October 1st, 2010

kitty

Grid News

I spent some time reading some of the posts on the Second Life General Discussion blog today, and I must say it was a very depressing read.

Content creators who can't make money anymore, partially due to Linden Lab's direct competition (think Linden Homes, for instance). Tiers breaking people's backs while their tickets go unanswered or they get shoved off of chat/phone with a "file a ticket". I'm sure glad I haven't had to use concierge service, because the latest is that they tell you to file a ticket.

I had a ticket I filed in roughly mid-July that wasn't answered till two months later. Two months. I'm a premium member and a landowner. There is no excuse for such shoddy service. I am one of likely thousands of premium members experiencing the same thing.

I still maintain a store in SL but I haven't sold anything out of it for a very long time. Again, I am one of thousands experiencing the same thing.

I co-own Celtic Markets, and getting a couple of renters over the past two-three months has been our highlight. It used to be we'd run out of space and/or prims; now I could build a whole damned village and have prims left over. My dear markets manager rents ad boards every month and it doesn't seem to do a lot of good. Since LL borked Search, both the Markets and the Chocolate Factory's traffic has dropped, as we appear, then disappear, then reappear...Again, something that thousands of us are experiencing.

Listen Linden Lab, I understand that you had to cut costs. However, cutting costs in the customer service department was the worst move you could've made, and people are voting with their feet over it.

My partner noted that I spend a lot more time on Inworldz nowadays than Second Life. I log into SL and immediately begin experiencing problems. My inventory load is hit-and-miss, even late at night when the relative population is low. I have rez problems that have nothing whatsoever to do with what viewer I use. There's nothing quite like seeing half the population of a busy club appear as Ruth hair, and nothing else, and the only reason I see THAT much is because I turned RenderUnloadedAvatar to true, so I could see something rather than a bunch of clouds.

I refuse to build anything very complicated over there, because the restrictions really suck. I haven't bought many building materials, especially textures, because the providers think they have rights over my finished builds that they do not have. I will occasionally purchase a new outfit, but most of the time it's from someone who has a presence in IWZ and I want to look more or less the same on both grids.

WHY any serious content creator ISN'T on IWZ is a mystery. Our economy is booming. We're completely independent from any other grid, now that we have a cashout system in place. Everyone is having fun despite the bugs presented by a grid still in beta. Most of the fun is because we don't have to sweat high tier fees, we can build with prims any size we want, we can link huge builds into one linkset, uploads are free, and you don't have to be a "premium" member to do ANY of it - and especially because our customer service is the best you could ever ask for. Tickets are answered promptly. A free and open dialogue exists between the Founders and the users. We feel like we matter, and like we are wanted. Quite a few have said it "feels like SL in the beginning" and what they mean is we have successfully recaptured the sense of purpose and community early SL had, and has since lost. ALL of that is worth putting up with a few pesky bugs, especially when you realize that things are being slowly but consistently fixed, and in the meantime, there are adequate workarounds.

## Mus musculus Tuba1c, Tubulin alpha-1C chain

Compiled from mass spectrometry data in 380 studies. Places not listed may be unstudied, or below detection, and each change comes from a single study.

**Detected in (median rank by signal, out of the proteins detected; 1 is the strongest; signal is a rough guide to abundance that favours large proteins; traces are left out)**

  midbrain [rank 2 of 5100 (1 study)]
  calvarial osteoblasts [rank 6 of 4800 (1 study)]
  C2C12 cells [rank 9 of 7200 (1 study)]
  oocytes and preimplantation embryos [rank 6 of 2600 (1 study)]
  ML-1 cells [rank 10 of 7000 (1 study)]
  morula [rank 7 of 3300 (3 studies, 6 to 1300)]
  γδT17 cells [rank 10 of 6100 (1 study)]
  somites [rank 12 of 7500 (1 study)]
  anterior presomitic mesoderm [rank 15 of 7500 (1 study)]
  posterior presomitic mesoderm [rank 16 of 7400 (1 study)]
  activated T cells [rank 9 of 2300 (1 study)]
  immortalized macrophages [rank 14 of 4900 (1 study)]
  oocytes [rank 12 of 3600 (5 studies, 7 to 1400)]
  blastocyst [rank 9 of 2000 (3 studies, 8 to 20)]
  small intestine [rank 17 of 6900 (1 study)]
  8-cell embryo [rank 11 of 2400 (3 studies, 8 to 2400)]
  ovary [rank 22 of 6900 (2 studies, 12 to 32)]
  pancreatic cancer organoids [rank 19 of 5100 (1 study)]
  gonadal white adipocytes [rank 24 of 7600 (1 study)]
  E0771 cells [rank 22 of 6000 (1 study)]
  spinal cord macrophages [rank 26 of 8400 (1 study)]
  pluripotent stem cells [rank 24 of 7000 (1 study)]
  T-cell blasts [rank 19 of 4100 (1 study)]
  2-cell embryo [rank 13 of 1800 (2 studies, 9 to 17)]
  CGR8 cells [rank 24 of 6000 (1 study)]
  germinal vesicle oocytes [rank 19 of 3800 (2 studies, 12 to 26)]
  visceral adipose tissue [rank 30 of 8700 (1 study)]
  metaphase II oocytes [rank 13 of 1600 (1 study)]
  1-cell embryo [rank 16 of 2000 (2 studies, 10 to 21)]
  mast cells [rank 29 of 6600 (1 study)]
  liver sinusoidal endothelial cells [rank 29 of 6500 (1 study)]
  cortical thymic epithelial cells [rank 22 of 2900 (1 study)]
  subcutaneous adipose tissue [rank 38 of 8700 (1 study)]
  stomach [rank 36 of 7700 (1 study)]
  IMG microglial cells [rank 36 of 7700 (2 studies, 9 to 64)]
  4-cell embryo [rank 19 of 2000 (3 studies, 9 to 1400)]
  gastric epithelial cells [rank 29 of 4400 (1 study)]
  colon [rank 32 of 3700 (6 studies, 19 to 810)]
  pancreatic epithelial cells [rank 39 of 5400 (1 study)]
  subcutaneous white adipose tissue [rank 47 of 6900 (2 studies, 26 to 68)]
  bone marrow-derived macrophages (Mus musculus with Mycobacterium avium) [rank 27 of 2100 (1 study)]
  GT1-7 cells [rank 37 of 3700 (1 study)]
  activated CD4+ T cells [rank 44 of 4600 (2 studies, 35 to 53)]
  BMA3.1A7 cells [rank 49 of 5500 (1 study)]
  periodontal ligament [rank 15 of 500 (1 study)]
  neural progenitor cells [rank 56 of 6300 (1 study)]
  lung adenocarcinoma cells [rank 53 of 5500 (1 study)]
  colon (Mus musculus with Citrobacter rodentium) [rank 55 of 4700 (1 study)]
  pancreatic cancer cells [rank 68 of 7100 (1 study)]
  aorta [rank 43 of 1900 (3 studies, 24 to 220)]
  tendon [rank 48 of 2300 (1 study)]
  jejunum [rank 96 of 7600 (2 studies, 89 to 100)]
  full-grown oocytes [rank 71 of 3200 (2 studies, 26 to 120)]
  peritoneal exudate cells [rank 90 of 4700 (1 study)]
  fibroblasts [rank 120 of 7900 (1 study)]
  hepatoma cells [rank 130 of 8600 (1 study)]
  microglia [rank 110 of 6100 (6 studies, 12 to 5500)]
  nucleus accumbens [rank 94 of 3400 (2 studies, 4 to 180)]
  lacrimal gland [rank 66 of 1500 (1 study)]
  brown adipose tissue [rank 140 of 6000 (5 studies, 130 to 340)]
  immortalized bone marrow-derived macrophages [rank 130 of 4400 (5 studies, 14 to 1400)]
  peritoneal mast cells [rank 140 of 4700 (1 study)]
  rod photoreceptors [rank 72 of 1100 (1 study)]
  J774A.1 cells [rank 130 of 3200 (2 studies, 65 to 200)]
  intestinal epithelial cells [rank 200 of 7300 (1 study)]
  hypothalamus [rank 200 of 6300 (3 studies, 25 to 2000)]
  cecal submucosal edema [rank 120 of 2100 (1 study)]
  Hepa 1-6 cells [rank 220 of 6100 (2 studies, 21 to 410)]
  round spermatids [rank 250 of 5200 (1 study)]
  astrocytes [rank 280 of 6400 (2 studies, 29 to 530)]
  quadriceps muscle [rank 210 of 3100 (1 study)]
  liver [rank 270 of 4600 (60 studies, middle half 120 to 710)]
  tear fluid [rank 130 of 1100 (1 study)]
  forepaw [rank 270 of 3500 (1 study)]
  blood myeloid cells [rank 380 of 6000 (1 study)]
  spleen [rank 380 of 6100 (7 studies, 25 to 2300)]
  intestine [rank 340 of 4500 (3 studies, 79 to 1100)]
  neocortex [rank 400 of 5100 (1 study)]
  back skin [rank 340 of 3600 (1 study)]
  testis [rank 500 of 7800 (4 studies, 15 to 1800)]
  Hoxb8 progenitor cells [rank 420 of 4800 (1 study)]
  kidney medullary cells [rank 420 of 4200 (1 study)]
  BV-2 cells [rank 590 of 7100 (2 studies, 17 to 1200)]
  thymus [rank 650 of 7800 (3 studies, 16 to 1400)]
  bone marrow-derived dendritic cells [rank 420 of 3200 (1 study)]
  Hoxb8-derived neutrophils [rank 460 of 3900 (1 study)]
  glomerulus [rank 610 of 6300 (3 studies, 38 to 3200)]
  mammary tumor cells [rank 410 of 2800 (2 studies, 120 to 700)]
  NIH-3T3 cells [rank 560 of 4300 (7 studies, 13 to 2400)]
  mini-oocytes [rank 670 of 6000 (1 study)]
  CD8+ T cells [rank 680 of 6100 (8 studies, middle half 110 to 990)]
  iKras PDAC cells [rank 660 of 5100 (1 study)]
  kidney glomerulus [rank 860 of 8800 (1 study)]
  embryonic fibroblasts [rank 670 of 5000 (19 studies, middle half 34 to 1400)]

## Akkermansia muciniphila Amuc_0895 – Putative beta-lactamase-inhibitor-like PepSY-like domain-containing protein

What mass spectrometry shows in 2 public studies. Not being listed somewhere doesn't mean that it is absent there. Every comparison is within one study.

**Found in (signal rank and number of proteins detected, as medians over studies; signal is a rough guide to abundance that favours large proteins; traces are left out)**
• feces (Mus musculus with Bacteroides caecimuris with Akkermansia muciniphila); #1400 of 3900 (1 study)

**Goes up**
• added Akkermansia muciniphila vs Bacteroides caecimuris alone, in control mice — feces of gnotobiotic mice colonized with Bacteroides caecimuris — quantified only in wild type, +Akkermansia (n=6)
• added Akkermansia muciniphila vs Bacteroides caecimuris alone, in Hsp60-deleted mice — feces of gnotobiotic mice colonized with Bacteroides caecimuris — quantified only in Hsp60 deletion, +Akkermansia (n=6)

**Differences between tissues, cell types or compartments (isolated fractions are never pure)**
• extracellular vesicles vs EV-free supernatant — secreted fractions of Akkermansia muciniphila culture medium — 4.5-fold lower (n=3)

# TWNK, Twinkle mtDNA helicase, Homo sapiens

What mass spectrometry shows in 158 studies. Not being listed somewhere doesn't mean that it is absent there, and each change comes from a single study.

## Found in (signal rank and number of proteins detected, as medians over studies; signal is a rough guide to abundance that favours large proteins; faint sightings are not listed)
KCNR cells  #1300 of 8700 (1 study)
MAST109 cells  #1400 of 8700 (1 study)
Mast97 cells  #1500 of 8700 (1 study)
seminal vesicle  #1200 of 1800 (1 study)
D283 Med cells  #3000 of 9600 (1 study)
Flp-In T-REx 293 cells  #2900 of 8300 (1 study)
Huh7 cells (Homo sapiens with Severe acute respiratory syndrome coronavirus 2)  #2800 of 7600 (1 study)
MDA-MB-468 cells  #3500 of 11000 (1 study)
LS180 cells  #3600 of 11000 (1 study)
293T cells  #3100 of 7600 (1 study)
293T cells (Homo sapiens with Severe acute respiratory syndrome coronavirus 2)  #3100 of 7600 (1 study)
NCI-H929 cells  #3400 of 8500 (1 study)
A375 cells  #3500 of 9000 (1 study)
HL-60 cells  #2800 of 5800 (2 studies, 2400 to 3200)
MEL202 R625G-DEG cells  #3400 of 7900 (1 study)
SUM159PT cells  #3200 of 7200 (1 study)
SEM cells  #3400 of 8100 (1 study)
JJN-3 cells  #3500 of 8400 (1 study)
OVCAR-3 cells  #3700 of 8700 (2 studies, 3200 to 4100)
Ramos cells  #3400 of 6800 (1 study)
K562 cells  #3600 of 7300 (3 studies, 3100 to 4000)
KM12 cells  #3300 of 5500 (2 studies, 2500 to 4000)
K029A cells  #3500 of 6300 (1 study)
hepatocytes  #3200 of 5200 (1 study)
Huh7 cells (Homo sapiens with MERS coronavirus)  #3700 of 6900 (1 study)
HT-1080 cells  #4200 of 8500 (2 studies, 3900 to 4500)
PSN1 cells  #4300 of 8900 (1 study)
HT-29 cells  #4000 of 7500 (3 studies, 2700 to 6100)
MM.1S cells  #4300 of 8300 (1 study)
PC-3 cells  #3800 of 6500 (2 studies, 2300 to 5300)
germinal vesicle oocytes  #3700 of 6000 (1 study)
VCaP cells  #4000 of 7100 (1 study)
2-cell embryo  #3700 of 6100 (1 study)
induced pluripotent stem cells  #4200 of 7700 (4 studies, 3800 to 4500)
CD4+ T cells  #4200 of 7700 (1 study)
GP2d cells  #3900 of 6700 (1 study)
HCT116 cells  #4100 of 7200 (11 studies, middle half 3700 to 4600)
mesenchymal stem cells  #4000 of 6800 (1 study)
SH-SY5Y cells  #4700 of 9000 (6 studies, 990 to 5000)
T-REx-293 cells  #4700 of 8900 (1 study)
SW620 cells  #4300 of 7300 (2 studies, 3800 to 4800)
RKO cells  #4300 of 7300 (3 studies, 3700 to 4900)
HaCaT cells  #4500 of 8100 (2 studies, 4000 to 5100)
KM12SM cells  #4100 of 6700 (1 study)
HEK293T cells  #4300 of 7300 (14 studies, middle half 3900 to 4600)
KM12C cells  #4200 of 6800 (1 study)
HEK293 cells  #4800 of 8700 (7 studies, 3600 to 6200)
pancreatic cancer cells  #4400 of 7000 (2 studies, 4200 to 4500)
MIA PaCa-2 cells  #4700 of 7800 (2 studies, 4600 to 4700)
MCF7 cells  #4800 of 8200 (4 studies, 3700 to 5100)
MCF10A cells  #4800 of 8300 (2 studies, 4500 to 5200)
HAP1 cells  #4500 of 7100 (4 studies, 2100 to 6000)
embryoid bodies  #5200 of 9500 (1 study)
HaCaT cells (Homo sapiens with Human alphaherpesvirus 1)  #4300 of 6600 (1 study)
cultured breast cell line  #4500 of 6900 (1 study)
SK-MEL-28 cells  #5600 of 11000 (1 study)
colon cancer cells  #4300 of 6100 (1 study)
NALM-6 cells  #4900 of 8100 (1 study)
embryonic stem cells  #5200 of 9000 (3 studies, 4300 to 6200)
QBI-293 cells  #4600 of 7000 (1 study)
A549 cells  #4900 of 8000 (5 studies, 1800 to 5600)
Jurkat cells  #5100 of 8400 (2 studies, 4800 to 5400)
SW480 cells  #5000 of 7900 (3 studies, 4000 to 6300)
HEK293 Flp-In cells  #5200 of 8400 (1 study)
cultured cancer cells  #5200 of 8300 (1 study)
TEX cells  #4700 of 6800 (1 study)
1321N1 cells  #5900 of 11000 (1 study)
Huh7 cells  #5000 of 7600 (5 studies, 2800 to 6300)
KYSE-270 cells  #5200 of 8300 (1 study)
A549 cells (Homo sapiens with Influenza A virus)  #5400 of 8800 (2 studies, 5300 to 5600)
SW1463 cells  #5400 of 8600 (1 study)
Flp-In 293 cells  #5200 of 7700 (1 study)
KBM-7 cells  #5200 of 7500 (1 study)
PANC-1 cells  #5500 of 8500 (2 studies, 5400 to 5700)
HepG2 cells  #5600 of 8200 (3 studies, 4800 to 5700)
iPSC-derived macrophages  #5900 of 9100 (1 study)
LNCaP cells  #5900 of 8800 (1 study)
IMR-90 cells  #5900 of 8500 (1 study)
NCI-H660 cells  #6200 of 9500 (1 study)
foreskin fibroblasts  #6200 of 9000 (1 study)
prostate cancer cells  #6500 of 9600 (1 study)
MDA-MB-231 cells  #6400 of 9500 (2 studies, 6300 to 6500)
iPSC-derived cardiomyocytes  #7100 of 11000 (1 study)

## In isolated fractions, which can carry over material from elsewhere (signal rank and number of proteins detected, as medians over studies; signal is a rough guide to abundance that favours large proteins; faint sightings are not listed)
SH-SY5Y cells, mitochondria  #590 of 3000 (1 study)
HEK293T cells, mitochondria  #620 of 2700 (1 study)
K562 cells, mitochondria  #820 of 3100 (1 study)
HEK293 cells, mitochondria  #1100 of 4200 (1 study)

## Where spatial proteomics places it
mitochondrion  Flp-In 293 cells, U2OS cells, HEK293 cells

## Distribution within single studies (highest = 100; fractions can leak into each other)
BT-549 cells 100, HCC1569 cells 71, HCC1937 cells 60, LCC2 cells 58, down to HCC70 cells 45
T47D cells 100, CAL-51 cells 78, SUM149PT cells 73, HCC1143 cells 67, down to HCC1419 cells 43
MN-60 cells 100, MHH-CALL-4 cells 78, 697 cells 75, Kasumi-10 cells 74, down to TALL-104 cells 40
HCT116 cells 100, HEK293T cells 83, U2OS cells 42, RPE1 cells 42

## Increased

NO traffic isn't turned on. NO classifieds don't cost a dime. All of the so-called "tools" that made it easy for an elite class of moneyed users to rise above the rest and dominate the market, based on available money alone, are disabled. Some can't comprehend why. All one has to do is stop and think about it, however. You can't "game the system" on Inworldz. You will gain or lose depending on your customer service, your dedication, the excellence of your products and builds, and how you price them. THAT is how SL's economy started and how Inworldz' economy will stay.

The thing that is demonstrably lacking from Second Life is a sense that the owners care about us beyond the money we spend. In fact, I'd go so far as to say that's ALL they care about - the money we spend. Then they do something boneheaded that really makes you wonder who is running the shop over there. How about pissing off the owner of Victoriana and managing to lose many Premium customers, as well as a monthly income of roughly $6000 USD? Victoriana's problems were very simple to fix too, which makes you wonder what LL has been doing with backups - IF they are keeping any at all. All they had to do was roll back the sims using backups, and they refused to do that, to reverse the permissions problems they caused. Now I don't know about you, but if I had such a major customer bringing me a hefty income I'd be bending over backwards to make them happy - wouldn't you? Especially when you know others are watching how you handle the situation, and some of them are big customers, too? Now I'm not saying that anyone should receive preferential treatment (even though we know that Linden Labs has it's "favorites") but if they can't be bothered to serve a fairly significant customer, what makes you think they'll help you, even though you own land and are a Premium member?